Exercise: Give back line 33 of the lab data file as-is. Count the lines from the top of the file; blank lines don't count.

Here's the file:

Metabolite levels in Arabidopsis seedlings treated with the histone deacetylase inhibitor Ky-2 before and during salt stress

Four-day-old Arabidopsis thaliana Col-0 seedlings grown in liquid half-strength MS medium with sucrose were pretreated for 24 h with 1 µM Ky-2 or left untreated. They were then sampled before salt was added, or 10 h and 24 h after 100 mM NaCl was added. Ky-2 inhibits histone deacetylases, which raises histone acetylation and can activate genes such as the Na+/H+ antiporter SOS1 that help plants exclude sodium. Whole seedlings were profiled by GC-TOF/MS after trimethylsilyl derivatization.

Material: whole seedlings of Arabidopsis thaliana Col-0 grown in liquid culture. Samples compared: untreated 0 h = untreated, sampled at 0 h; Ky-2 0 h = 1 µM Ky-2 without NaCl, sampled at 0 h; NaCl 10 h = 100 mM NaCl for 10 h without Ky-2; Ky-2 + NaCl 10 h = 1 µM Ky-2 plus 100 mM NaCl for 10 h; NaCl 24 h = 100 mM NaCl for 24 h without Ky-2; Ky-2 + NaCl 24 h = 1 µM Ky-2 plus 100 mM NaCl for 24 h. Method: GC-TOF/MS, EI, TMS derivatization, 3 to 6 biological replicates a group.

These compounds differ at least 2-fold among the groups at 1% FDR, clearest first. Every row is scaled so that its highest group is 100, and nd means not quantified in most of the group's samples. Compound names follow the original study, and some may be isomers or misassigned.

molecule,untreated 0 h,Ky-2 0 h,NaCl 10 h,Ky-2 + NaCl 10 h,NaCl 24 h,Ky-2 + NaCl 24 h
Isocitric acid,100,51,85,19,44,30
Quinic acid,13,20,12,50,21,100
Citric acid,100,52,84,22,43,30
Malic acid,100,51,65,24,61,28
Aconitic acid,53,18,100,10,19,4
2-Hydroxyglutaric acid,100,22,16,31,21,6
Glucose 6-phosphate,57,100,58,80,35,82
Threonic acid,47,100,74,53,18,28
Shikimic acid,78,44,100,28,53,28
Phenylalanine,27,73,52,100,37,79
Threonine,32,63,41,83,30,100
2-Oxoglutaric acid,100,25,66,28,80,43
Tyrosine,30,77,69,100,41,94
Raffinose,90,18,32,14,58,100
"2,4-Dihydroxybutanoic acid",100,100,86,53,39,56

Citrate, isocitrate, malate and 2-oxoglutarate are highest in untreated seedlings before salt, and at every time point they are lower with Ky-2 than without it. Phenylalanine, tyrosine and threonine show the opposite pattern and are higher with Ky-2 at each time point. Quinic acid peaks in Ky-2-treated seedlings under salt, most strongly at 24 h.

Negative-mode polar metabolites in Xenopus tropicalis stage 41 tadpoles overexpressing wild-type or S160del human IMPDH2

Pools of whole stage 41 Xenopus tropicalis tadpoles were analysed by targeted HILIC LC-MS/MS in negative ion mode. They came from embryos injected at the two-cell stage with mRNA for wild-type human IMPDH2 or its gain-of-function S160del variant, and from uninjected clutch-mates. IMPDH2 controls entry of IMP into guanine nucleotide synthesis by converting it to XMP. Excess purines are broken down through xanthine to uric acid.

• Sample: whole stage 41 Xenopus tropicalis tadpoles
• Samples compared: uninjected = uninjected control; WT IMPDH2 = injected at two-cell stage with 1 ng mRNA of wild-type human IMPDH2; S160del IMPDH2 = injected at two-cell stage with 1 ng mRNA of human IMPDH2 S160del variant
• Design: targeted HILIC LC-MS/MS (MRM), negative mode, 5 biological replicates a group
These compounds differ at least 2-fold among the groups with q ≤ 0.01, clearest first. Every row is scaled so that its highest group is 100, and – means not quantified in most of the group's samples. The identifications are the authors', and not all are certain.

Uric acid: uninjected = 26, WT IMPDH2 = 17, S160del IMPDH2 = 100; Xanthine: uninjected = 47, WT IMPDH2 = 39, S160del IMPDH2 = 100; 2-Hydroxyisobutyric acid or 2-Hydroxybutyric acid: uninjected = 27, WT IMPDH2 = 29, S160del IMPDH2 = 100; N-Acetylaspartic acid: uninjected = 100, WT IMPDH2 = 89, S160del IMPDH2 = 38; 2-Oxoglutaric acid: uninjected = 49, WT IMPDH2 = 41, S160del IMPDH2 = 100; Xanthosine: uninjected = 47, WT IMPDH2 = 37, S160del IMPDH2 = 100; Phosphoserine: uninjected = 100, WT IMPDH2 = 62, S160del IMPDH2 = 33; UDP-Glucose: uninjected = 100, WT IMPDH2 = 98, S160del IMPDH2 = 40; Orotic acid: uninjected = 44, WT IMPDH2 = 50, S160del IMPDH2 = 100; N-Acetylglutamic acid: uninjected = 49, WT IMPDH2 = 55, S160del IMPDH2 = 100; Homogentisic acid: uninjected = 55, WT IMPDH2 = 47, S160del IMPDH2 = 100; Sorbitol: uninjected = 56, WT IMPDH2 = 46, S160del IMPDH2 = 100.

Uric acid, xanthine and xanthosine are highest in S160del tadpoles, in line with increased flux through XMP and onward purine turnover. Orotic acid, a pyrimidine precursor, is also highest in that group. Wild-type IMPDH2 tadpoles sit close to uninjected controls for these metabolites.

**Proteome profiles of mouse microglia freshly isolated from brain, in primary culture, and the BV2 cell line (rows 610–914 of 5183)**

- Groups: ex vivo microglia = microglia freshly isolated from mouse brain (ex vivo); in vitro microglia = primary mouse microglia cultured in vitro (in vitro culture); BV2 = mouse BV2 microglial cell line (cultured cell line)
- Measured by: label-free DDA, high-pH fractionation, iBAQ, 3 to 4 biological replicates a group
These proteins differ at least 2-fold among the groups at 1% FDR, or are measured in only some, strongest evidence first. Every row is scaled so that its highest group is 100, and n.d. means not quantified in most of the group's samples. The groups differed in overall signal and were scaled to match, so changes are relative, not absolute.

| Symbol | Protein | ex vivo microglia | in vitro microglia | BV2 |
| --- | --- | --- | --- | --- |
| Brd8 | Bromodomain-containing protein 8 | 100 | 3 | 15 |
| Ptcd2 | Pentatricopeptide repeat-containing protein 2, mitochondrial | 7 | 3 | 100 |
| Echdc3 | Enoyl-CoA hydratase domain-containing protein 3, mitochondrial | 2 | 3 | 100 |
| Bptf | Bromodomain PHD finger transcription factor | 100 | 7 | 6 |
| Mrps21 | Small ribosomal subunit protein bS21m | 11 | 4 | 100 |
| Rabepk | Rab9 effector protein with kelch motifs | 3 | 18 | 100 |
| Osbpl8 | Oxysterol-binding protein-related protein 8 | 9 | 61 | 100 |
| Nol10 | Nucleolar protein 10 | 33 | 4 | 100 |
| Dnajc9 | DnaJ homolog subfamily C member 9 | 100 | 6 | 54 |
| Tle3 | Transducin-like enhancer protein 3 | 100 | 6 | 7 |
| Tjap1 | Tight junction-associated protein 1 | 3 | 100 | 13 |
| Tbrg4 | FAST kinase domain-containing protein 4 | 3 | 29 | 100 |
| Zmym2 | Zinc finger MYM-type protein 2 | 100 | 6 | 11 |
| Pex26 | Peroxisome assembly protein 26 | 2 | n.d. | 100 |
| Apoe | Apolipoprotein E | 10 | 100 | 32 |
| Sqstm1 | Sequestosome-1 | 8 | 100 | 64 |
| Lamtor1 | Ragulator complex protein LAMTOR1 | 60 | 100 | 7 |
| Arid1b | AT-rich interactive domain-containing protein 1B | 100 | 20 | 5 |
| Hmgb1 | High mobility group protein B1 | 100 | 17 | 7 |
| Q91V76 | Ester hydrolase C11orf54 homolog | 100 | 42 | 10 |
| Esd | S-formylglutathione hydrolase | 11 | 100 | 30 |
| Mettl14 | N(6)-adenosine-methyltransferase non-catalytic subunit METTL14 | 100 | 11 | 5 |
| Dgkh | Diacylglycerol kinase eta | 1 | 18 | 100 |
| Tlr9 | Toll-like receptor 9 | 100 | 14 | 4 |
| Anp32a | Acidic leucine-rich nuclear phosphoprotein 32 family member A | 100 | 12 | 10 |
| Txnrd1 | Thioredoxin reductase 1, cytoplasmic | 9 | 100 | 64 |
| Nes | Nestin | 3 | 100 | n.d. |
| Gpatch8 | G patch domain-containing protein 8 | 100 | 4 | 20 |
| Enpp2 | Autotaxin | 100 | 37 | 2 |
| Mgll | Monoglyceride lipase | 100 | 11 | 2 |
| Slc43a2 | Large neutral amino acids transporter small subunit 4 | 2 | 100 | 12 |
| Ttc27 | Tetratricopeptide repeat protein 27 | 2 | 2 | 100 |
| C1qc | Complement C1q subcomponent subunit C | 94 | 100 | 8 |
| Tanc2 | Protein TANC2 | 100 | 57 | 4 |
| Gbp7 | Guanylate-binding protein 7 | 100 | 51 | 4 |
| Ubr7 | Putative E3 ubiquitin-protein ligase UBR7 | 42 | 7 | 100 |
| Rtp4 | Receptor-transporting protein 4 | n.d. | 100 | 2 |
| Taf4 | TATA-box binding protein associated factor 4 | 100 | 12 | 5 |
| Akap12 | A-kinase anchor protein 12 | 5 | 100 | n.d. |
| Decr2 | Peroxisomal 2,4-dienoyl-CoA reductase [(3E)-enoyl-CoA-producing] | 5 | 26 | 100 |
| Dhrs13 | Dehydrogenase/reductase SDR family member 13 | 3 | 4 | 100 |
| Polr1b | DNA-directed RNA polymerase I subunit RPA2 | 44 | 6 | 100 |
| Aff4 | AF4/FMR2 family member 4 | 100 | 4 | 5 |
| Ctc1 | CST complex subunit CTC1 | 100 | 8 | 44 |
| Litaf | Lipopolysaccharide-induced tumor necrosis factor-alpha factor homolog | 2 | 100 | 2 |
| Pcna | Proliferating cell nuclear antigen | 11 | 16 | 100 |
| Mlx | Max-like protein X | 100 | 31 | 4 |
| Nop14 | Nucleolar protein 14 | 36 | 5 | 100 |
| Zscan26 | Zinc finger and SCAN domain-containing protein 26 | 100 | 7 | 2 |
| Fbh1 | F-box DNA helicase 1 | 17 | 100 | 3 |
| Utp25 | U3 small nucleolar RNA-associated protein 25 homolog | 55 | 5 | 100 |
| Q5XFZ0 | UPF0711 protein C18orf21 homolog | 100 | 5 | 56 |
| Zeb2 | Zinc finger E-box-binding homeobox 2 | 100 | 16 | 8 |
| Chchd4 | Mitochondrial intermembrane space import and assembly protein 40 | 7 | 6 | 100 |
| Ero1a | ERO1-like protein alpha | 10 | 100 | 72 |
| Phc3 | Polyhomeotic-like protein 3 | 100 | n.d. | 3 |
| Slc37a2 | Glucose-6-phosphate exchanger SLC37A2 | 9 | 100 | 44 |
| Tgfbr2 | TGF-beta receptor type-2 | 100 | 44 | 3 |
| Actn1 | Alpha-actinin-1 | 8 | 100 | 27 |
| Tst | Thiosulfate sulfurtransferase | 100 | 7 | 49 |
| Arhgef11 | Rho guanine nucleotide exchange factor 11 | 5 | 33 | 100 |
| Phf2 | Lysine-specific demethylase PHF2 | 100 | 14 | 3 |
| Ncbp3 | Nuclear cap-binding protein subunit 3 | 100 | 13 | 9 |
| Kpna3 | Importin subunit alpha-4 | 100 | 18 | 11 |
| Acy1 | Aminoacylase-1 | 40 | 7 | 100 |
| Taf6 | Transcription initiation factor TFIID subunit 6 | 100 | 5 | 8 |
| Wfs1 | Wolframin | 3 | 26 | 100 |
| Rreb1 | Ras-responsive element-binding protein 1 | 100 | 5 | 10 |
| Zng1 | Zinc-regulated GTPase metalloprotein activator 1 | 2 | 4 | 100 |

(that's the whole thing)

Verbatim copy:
These proteins differ at least 2-fold among the groups at 1% FDR, or are measured in only some, strongest evidence first. Every row is scaled so that its highest group is 100, and n.d. means not quantified in most of the group's samples. The groups differed in overall signal and were scaled to match, so changes are relative, not absolute.